Name: Rosalind Beringhuysen
Biography: Rosalind is the only child of Ilse and Adalbert Beringhuysen. Ilse was a concert pianist and generally well-suited to the upper class way of life and she found great joy in the prospect of marrying the enterprising Adalbert who owned one of the largest gun factories in Prussia. Both parents had a different idea on how to raise Rosalind but both of them agreed to keep her out of the tumultuous war zone as much as possible. Rosalind failed to inherit the musicality to become a prodigious pianist and that was when her father began to have the biggest influence on his young daughter. While he wanted to travel with her, the state of the world forced them to stay local and Adalbert spoiled Rosalind with the current fashions and any books she wanted. She began to become interested in the study of history and she told her parents she wanted to become a professor.
After a tour of her father's factory and a few long conversation with some haggard but handsome soldiers, Rosalind decided she wanted to be a part of the military. Her mother was outraged and demanded that Adalbert talk some sense into her, but he instead sent away for several books of military tactics and etiquette in regards to foreign nations. He was convinced that he would keep his daughter out of the military by securing her a position as an advisor. At the age of 20, she began working around the capitol in the offices of various high-ranking officials. She was sent abroad to Neue Bremen for a year-long observation of an infantry unit.
Whenever it rained in Neue Bremen, it always brought the soliders out. Sure, the old saying wasn't exactly accurate as it rained much more frequently in the coastal city than the military could afford to give days off, but the sentiment stayed the same. Soldiers were crowding the slippery streets and tumbling towards any bars that would take them. Most of them had pretty girls on their arms and others had only one thought on their minds and would take any girl to make it a reality. Such were the types that Rosalind had become accustomed to seeing ever since she arrived. She hadn't been in Neue Bremen long, a few days if she was going to be punctilious about timekeeping, but she kept coming back to this one pub in order to steady herself for her assignment. The trip had made her somewhat sick and only brandy and ginger ale made her feel any better. Rosalind had never imagined that she would be assessing an infantry unit in Schildkroteland of all places. Sitting alone in a pub watching while cars broke up the eerily lit puddles in the street and nearly ran over a few wayward young men didn't seem any more real to her. Rosalind quickly dropped some more ice into her glass of brandy, downed it, then pushed it out of sight and out of mind at the corner of the small table.
When she was about to pack up and head to sleep for the night, she noticed a stranger walk into Cromwell's who took great pains to straighten out his uniform. He didn't look a thing like the other soldiers huddled around the bar. He wasn't yet glassy-eyed and neither was he attached to a fresh-faced young girl with the vacant expression of a housewife in training. It was a welcome change to her weary sight. The solider had, much to her surprise, an Iron Cross dangling around his neck. A man with such a great honor would be at least more interesting to talk to than the last straggler to try sitting next to her. She had ended up swatting his hand away with her trusty book when he decided that discussing tactics were much too distracting for his one-track mind. Rosalind had found out later from Richard Cromwell himself that the chap was from the Navy. Sailors, what can you do? she had dismissed it, but was more or less inclined to believe that it had ruined any chance of her having a good evening before she reported for duty as an advisor. Her fingers twitched a bit as she realized she went to reach for the brandy again only to remember that it was empty, except for some remnants that were now diluted by ice.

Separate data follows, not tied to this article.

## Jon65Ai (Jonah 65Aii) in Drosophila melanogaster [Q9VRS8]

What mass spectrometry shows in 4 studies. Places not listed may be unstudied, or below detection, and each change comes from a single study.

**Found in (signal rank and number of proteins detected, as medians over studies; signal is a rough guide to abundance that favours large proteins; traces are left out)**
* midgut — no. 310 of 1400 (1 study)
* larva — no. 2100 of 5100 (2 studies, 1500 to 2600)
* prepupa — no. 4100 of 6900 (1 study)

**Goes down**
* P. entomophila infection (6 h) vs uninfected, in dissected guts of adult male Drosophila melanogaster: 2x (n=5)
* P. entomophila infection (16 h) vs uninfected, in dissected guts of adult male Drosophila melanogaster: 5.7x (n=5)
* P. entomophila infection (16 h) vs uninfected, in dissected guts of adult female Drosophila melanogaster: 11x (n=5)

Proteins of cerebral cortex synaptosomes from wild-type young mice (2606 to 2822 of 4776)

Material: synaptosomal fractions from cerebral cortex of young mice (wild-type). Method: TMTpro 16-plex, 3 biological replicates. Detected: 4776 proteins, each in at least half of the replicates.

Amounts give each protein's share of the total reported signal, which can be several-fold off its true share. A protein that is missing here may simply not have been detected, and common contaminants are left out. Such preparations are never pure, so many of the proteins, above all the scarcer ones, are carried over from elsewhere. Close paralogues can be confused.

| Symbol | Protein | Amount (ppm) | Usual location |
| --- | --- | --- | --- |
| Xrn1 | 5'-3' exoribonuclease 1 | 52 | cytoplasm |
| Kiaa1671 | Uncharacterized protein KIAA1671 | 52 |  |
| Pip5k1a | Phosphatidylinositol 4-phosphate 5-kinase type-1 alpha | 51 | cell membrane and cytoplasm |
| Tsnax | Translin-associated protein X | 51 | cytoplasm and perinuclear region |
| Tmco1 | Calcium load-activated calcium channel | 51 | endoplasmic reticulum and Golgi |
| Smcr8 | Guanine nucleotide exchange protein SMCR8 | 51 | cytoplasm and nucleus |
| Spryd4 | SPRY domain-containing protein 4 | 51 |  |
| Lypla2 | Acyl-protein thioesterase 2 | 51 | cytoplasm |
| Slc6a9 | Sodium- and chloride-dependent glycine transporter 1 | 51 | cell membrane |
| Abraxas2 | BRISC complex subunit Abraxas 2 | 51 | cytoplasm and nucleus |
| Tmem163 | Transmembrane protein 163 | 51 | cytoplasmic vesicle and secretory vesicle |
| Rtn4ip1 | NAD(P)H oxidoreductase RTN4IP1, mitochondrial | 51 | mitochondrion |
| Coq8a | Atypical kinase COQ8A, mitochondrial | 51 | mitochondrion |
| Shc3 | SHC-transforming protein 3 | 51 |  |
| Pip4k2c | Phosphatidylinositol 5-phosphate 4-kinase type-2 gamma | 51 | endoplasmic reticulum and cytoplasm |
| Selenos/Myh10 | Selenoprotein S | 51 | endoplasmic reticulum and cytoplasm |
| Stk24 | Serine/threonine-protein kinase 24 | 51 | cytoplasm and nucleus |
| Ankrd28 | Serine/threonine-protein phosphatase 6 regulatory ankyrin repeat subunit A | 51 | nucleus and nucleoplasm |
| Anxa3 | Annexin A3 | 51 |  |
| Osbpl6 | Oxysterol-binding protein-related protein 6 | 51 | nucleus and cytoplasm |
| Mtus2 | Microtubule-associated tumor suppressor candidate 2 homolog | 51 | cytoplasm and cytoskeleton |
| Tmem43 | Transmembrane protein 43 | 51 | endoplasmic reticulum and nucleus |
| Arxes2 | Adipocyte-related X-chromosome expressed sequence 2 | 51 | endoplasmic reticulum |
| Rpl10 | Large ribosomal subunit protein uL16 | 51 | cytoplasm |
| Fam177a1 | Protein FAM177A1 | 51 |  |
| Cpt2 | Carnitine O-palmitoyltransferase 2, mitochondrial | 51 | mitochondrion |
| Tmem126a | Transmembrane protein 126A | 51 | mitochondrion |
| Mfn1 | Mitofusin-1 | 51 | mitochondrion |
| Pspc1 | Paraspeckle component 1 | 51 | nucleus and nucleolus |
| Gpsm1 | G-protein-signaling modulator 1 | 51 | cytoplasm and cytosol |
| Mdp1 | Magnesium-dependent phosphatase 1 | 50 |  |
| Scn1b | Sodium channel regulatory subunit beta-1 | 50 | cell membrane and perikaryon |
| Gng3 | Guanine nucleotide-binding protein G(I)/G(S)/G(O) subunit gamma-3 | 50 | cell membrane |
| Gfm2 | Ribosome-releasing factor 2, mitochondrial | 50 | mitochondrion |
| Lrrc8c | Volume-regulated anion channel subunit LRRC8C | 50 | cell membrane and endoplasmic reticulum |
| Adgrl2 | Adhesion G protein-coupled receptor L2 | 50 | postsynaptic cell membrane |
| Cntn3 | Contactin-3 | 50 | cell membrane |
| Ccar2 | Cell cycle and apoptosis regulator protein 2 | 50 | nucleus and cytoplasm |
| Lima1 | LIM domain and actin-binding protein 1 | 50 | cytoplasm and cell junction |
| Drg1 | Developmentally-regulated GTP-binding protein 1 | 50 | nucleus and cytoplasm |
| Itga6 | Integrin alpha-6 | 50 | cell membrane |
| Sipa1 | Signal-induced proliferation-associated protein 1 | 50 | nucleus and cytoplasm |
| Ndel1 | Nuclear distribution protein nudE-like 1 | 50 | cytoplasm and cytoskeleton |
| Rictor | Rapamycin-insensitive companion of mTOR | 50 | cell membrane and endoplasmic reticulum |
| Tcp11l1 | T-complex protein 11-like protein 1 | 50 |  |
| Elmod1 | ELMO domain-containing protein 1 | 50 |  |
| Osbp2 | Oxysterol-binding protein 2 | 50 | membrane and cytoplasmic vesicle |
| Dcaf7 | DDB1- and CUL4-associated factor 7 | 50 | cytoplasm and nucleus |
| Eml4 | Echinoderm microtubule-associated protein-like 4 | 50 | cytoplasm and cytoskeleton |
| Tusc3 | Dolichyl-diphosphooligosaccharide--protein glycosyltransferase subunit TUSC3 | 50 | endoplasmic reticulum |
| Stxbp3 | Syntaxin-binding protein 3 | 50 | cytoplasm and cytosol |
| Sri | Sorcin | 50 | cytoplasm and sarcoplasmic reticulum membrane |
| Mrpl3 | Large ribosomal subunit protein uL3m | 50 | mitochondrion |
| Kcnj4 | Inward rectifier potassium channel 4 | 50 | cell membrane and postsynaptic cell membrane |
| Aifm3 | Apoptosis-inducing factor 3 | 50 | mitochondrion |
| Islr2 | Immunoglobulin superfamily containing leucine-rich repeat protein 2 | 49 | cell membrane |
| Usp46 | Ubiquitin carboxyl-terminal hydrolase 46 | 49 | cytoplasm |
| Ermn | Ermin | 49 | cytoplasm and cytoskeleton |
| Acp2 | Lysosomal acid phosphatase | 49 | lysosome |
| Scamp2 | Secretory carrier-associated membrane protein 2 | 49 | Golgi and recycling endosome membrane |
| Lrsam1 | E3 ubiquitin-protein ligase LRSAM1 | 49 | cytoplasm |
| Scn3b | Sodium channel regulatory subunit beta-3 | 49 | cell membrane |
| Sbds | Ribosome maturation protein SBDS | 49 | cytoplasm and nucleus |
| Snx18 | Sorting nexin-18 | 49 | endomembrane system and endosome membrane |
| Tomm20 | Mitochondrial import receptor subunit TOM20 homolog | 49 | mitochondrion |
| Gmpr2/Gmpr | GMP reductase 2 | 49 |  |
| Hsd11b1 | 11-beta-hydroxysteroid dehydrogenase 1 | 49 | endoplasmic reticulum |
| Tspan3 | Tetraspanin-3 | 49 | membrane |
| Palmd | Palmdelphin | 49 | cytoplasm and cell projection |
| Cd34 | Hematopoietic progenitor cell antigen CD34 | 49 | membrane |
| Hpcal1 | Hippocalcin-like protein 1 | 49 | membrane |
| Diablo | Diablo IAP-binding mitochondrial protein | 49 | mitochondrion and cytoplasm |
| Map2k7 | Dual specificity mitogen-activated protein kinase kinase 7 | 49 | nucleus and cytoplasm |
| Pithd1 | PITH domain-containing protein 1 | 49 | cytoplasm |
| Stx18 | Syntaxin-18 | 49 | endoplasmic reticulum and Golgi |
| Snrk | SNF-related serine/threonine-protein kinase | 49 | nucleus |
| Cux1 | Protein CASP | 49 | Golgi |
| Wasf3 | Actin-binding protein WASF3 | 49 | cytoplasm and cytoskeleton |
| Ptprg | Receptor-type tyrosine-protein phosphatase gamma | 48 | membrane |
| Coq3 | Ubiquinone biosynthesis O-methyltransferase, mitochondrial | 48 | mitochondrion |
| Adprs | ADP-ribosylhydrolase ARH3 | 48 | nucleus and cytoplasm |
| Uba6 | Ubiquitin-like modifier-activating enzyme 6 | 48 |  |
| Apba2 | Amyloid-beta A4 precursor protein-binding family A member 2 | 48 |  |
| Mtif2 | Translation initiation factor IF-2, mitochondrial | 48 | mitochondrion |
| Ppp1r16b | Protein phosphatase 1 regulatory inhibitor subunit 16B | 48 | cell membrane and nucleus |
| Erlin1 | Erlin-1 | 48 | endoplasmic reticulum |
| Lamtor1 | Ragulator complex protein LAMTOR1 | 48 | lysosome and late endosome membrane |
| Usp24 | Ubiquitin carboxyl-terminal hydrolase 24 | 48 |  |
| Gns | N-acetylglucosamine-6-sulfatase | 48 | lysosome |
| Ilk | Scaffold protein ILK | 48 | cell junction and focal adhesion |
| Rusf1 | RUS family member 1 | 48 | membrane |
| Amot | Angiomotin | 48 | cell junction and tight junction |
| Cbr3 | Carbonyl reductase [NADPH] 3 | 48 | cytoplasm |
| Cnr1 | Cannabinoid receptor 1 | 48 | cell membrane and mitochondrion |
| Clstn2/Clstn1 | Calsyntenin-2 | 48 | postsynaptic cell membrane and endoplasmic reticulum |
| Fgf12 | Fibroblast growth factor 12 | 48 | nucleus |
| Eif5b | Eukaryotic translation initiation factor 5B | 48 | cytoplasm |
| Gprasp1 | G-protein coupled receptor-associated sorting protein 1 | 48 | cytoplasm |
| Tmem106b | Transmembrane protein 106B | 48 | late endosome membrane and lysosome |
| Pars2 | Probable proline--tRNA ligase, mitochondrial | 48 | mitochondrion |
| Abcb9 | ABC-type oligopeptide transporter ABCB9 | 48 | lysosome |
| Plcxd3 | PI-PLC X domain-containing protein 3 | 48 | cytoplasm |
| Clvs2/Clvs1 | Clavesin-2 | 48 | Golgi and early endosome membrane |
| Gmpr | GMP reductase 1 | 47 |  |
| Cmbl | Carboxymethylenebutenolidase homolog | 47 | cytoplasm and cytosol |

The solider sat down across from her and gave a winning smile. She was suitably impressed with his line and his brash wink, so she laughed and decided to play along, "I'm new in town. Back at home, I'd nearly be fighting off the soldiers in a pub like this. Poor showing so far for Neue Bremen." She flashed a flirty grin, mostly lip with just a flash of pearly whites. "Even though this is a business trip I thought I'd at least get to have some fun before settling into a grim routine." Tomorrow's the time to be professional. Today's the last day before I'm taken much more seriously than I'm used to, so I might as well get it out of my system. Whatever came of this evening anyway wouldn't cause her any harm in the long run. As long as she stayed clear of the bar and didn't look directly into the stranger's eyes she would be fine.